Harvested By
Liza Sautter
Date Harvested
October 27, 2013


Gear Used
 Binoculars: Nikon Trailblazer 10x25 ,  Boots: Red Wing Irish Setter Vaprtrek ,  Camera: Nikon J2,  Firearm: .270 Weatherby Vanguard,  GPS: Garmin,  Knife: Cutco,  Scope: Leupold Optics: VX-I 3-9x40mm


On Opening Weekend of 2012, my third hunting season, I harvested this gorgeous 6X6 bull elk using Dad’s .270 Weatherby Magnum. Dad and I were about a half hour out of the truck at our usual morning lookout when Dad spotted the herd a couple ridges over. Being extremely familiar with this area we knew exactly where we needed to go. With extreme excitement we took off after them, Dad at a fast stride and me running to keep up, his legs being quite a bit longer than mine. When we reached the herd both Dad and I were so out of breath that neither of us could stop shaking enough to see through the binoculars. We could make out four bulls, looking spindly at best in the morning light. Finally after I had caught my breath I picked out the bull that looked legal, big by no means though, leaned against a tree and fired a 350 yard shot. Down he went! He stayed there for at least five minutes, barely moving his head. Just about the time I figured he would have bled out he returned to his feet. I was ready though and got him down again. With the bull across the draw I knew we were going to have to lose sight of him in order to get over to where he was. With that in mind, Dad and I leap-frogged our way across the hill until neither of us could see him anymore. As we walked along the well worn cow trail looking for my bull, thinking he would be below us, I just remember Dad’s reaction when he spotted him. I saw him look up the hill and exclaim, “Holy cow Liza.”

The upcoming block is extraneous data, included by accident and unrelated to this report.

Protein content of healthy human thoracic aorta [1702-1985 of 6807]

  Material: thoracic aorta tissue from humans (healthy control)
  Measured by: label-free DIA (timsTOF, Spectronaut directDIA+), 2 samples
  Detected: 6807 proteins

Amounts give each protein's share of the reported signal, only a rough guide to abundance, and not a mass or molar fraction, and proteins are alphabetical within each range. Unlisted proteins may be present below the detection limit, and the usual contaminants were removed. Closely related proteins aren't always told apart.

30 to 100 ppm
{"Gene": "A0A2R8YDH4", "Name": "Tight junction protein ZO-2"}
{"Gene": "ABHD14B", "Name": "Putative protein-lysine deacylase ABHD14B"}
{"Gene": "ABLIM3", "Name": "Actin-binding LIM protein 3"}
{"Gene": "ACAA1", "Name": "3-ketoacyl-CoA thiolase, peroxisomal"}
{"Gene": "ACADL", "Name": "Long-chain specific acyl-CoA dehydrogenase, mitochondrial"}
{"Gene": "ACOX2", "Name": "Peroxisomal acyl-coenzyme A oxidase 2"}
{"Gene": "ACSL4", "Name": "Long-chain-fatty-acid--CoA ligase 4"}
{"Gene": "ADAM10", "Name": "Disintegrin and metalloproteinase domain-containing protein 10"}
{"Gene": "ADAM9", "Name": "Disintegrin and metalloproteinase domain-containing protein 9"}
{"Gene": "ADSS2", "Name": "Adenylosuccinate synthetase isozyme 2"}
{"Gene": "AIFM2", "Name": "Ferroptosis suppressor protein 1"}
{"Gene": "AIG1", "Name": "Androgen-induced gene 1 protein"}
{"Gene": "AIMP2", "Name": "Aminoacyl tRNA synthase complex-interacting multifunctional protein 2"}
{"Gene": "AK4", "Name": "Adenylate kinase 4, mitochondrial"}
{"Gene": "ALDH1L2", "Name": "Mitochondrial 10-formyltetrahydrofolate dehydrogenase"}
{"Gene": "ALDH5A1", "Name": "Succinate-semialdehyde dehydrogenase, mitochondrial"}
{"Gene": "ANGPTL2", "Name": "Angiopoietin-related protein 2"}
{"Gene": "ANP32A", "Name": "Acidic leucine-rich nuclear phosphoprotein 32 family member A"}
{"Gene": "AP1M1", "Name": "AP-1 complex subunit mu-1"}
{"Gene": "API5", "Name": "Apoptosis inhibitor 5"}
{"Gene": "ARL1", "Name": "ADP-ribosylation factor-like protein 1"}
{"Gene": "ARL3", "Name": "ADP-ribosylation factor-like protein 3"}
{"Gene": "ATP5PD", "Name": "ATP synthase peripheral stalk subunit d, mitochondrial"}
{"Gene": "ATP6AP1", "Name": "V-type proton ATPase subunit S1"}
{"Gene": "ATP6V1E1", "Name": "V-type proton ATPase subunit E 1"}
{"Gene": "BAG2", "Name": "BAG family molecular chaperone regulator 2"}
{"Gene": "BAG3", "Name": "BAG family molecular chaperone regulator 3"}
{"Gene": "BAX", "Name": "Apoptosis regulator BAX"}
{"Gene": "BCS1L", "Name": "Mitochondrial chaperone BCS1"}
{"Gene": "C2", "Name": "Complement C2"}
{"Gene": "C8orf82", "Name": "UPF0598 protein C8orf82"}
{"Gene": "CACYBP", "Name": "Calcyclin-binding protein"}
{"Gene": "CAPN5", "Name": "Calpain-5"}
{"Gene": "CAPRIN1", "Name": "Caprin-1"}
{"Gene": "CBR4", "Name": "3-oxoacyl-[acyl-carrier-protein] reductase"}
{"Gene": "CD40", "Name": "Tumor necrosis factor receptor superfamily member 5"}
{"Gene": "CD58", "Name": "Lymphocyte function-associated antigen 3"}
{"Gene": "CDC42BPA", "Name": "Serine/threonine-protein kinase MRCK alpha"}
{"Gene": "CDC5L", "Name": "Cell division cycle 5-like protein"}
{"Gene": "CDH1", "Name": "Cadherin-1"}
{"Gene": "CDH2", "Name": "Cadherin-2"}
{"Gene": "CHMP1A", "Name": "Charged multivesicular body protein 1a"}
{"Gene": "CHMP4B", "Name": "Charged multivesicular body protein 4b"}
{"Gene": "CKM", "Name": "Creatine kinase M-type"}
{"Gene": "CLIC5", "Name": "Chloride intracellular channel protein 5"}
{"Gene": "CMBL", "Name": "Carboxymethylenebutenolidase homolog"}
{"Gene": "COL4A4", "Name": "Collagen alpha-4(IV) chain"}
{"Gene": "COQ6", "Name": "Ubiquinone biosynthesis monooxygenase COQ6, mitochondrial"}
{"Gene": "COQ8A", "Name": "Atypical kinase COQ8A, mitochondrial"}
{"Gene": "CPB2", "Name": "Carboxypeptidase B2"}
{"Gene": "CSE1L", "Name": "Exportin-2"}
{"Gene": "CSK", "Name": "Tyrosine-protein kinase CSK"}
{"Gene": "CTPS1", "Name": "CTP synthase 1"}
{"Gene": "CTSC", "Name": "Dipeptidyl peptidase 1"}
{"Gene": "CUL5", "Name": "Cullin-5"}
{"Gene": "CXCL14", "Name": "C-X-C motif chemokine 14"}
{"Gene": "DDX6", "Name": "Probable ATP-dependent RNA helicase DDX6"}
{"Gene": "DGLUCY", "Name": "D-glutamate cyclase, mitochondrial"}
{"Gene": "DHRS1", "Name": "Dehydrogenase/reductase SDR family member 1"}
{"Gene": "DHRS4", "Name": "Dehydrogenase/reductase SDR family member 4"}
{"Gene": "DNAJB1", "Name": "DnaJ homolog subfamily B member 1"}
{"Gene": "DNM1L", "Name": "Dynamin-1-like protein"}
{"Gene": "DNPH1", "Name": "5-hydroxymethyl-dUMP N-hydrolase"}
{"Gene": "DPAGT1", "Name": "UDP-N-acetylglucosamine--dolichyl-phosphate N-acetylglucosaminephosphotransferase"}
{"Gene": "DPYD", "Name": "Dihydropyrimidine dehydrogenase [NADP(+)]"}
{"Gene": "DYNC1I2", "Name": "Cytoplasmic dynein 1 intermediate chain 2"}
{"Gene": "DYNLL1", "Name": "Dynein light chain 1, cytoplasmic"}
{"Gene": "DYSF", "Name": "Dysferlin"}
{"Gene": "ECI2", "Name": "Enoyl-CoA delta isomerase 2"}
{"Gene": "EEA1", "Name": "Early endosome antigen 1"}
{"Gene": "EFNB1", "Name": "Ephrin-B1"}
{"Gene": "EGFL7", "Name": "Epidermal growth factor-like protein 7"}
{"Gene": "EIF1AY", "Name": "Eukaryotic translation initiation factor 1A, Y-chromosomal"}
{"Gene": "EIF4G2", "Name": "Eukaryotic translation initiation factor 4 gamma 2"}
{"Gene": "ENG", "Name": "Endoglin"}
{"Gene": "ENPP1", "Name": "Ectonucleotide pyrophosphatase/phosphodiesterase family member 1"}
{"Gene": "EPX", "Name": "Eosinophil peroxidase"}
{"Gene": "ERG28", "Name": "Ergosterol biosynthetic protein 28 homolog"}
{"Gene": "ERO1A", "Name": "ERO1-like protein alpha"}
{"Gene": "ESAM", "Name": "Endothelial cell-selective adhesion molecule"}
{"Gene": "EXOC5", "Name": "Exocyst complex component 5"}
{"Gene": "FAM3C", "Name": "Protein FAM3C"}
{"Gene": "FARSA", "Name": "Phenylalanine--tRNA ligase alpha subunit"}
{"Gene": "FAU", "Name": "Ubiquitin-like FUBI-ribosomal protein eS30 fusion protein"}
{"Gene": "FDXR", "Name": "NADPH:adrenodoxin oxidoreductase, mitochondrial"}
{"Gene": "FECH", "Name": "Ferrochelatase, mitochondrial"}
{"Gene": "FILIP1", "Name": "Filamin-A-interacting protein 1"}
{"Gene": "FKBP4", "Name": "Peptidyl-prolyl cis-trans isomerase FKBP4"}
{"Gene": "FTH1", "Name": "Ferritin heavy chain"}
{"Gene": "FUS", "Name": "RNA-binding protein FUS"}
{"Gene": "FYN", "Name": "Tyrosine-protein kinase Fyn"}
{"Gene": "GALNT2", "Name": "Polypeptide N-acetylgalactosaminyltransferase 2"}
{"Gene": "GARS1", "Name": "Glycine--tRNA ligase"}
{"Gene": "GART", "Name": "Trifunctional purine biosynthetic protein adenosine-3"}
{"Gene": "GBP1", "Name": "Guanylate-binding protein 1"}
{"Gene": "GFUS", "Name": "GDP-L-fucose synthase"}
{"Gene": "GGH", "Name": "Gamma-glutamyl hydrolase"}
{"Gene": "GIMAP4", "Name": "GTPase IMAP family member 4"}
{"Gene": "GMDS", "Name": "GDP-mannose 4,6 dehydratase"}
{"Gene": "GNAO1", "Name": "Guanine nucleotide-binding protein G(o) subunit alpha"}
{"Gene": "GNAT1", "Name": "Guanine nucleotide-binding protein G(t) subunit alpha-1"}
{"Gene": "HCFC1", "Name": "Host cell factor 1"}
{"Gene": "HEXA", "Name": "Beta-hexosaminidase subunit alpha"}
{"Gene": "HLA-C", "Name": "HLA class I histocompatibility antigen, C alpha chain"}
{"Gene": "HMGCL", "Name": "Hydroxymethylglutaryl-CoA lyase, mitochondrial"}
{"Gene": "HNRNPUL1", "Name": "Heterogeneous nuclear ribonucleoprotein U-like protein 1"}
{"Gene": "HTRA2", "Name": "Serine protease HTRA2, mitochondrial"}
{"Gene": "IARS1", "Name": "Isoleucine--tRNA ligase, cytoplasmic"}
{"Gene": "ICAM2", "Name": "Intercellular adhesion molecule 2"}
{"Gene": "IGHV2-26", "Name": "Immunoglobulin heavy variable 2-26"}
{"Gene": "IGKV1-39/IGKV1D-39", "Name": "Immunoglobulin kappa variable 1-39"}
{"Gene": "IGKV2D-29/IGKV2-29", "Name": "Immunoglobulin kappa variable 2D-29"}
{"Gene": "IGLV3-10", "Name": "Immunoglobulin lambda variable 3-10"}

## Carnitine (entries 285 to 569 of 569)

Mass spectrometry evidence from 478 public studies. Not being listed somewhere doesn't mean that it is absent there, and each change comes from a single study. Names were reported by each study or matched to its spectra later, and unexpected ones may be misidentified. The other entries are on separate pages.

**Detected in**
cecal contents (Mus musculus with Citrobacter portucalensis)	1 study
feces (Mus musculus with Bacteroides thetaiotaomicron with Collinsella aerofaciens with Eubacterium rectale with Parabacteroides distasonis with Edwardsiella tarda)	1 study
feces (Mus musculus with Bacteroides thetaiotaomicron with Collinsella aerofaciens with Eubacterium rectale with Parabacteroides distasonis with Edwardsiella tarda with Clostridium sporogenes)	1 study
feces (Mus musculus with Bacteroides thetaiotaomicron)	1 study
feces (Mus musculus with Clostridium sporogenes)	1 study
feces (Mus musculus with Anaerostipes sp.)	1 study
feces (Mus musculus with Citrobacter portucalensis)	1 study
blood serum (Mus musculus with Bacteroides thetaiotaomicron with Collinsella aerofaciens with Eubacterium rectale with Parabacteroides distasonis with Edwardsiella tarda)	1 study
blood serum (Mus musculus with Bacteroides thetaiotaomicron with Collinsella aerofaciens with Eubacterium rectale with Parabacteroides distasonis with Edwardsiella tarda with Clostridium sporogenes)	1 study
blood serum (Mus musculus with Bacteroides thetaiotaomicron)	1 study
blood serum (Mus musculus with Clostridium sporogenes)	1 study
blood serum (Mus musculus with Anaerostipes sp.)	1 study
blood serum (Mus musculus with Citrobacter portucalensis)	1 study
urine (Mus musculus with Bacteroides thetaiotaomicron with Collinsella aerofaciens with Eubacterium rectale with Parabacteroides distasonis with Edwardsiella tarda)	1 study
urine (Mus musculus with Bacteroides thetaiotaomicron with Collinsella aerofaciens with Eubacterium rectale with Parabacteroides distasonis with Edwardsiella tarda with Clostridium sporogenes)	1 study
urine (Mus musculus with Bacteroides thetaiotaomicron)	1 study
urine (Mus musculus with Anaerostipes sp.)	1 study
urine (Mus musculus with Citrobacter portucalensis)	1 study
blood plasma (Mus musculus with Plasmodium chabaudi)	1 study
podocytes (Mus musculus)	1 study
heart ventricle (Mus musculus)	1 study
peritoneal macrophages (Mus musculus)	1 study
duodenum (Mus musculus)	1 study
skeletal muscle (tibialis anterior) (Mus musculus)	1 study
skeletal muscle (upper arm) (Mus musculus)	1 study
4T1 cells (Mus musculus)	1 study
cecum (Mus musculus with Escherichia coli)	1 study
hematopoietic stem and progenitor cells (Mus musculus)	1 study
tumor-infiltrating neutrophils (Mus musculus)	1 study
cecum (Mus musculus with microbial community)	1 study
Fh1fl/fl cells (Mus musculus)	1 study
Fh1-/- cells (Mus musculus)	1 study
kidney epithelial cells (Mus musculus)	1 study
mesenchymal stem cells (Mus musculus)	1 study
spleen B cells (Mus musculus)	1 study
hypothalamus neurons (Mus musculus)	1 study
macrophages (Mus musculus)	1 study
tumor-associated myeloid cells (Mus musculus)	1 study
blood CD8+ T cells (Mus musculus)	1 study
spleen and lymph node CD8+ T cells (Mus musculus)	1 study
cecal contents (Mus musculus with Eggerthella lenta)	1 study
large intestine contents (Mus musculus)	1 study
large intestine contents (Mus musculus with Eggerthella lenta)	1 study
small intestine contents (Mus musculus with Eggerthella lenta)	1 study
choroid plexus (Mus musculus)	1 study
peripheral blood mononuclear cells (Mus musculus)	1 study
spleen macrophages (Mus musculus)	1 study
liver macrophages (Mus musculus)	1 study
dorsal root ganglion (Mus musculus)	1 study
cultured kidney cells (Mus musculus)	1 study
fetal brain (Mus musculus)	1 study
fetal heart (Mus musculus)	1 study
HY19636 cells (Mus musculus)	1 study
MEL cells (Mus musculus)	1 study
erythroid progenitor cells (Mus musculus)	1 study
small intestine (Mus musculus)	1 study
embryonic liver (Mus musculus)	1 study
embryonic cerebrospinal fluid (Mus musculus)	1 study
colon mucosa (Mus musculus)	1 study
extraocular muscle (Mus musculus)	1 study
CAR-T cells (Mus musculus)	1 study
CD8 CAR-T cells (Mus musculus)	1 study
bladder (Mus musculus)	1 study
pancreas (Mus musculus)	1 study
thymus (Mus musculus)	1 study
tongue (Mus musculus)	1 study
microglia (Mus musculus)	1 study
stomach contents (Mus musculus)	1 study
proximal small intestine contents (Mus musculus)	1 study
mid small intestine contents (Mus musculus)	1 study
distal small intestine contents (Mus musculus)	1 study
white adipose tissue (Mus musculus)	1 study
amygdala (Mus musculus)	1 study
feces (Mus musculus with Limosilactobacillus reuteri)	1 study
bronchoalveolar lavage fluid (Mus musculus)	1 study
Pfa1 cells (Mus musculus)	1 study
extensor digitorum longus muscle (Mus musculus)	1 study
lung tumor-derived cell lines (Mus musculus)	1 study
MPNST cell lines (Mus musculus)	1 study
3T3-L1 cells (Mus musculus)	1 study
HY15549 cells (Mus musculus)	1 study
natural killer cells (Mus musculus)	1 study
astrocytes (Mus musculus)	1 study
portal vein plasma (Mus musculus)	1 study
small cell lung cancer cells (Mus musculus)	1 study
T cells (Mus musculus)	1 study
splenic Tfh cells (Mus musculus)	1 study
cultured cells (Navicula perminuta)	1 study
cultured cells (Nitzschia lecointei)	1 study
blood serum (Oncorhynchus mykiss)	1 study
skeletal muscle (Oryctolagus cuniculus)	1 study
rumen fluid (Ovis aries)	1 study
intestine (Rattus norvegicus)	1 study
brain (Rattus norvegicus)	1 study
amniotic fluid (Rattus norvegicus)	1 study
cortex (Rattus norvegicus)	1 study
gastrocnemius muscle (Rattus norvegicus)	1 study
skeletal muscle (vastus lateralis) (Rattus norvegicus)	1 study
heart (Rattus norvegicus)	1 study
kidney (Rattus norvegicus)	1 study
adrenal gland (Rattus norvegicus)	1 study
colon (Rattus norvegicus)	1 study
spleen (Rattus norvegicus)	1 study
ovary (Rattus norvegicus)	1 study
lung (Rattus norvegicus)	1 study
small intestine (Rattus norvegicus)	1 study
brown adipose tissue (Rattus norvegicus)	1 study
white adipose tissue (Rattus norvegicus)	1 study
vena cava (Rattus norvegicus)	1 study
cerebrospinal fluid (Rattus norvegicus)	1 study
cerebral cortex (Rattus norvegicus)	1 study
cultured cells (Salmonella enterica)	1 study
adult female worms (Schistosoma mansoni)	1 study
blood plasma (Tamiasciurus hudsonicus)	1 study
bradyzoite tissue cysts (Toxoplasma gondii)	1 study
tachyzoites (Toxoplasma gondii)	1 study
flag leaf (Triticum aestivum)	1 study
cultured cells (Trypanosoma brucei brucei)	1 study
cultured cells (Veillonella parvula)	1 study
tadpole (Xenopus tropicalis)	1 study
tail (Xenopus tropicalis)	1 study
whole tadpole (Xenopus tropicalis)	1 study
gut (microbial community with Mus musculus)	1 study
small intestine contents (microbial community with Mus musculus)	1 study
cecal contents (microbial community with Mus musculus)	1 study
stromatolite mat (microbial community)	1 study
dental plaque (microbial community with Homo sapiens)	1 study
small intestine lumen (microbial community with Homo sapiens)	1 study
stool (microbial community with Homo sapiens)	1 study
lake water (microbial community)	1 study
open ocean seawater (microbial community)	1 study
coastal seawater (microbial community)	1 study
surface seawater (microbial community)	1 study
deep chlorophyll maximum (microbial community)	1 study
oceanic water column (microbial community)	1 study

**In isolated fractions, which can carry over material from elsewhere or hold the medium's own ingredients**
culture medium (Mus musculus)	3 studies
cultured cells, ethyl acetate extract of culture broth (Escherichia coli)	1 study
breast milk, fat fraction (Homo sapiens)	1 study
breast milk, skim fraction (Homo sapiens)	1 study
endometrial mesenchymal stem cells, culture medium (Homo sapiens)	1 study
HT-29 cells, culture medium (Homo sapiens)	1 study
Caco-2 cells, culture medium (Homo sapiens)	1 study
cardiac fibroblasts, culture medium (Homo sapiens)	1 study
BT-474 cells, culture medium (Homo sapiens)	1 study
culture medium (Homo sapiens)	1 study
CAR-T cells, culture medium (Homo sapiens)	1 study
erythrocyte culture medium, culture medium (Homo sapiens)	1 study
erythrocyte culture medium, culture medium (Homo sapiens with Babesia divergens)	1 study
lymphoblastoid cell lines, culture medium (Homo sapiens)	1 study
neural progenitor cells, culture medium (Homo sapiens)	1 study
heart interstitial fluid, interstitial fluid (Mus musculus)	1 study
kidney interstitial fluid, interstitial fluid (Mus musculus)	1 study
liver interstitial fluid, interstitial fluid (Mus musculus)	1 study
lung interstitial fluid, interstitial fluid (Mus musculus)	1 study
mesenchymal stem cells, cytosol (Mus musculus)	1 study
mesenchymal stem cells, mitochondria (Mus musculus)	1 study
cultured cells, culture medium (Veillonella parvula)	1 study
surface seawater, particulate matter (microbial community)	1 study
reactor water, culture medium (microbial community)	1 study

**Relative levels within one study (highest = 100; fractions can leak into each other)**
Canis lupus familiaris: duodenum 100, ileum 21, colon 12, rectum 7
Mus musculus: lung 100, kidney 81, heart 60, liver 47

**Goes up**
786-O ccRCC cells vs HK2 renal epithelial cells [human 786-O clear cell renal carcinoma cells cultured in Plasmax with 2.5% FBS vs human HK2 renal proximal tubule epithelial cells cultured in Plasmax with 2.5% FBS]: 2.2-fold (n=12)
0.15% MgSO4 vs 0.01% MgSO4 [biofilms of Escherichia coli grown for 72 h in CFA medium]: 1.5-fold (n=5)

My gaze followed his and my jaw hit the ground, all I could see were the horns of my bull wrapped around a tree. He wasn’t the spindly bull I had thought, he was Sasquatch! I had shot My First Bull the year before on Opening Morning and Dad had been extremely proud but this year I saw something else in his eyes. He gave me a huge hug and then he shook my hand out of respect for me as a fellow hunter. That right there told me everything I needed to know, I had one killer bull on my hands. We were both overwhelmed, this being the moment we both live for as hunters. We are a meat-hunting family so horns only matter to us if they are required but managing to get the meat to fill the freezer and have a pair of horns to bring home was exhilarating.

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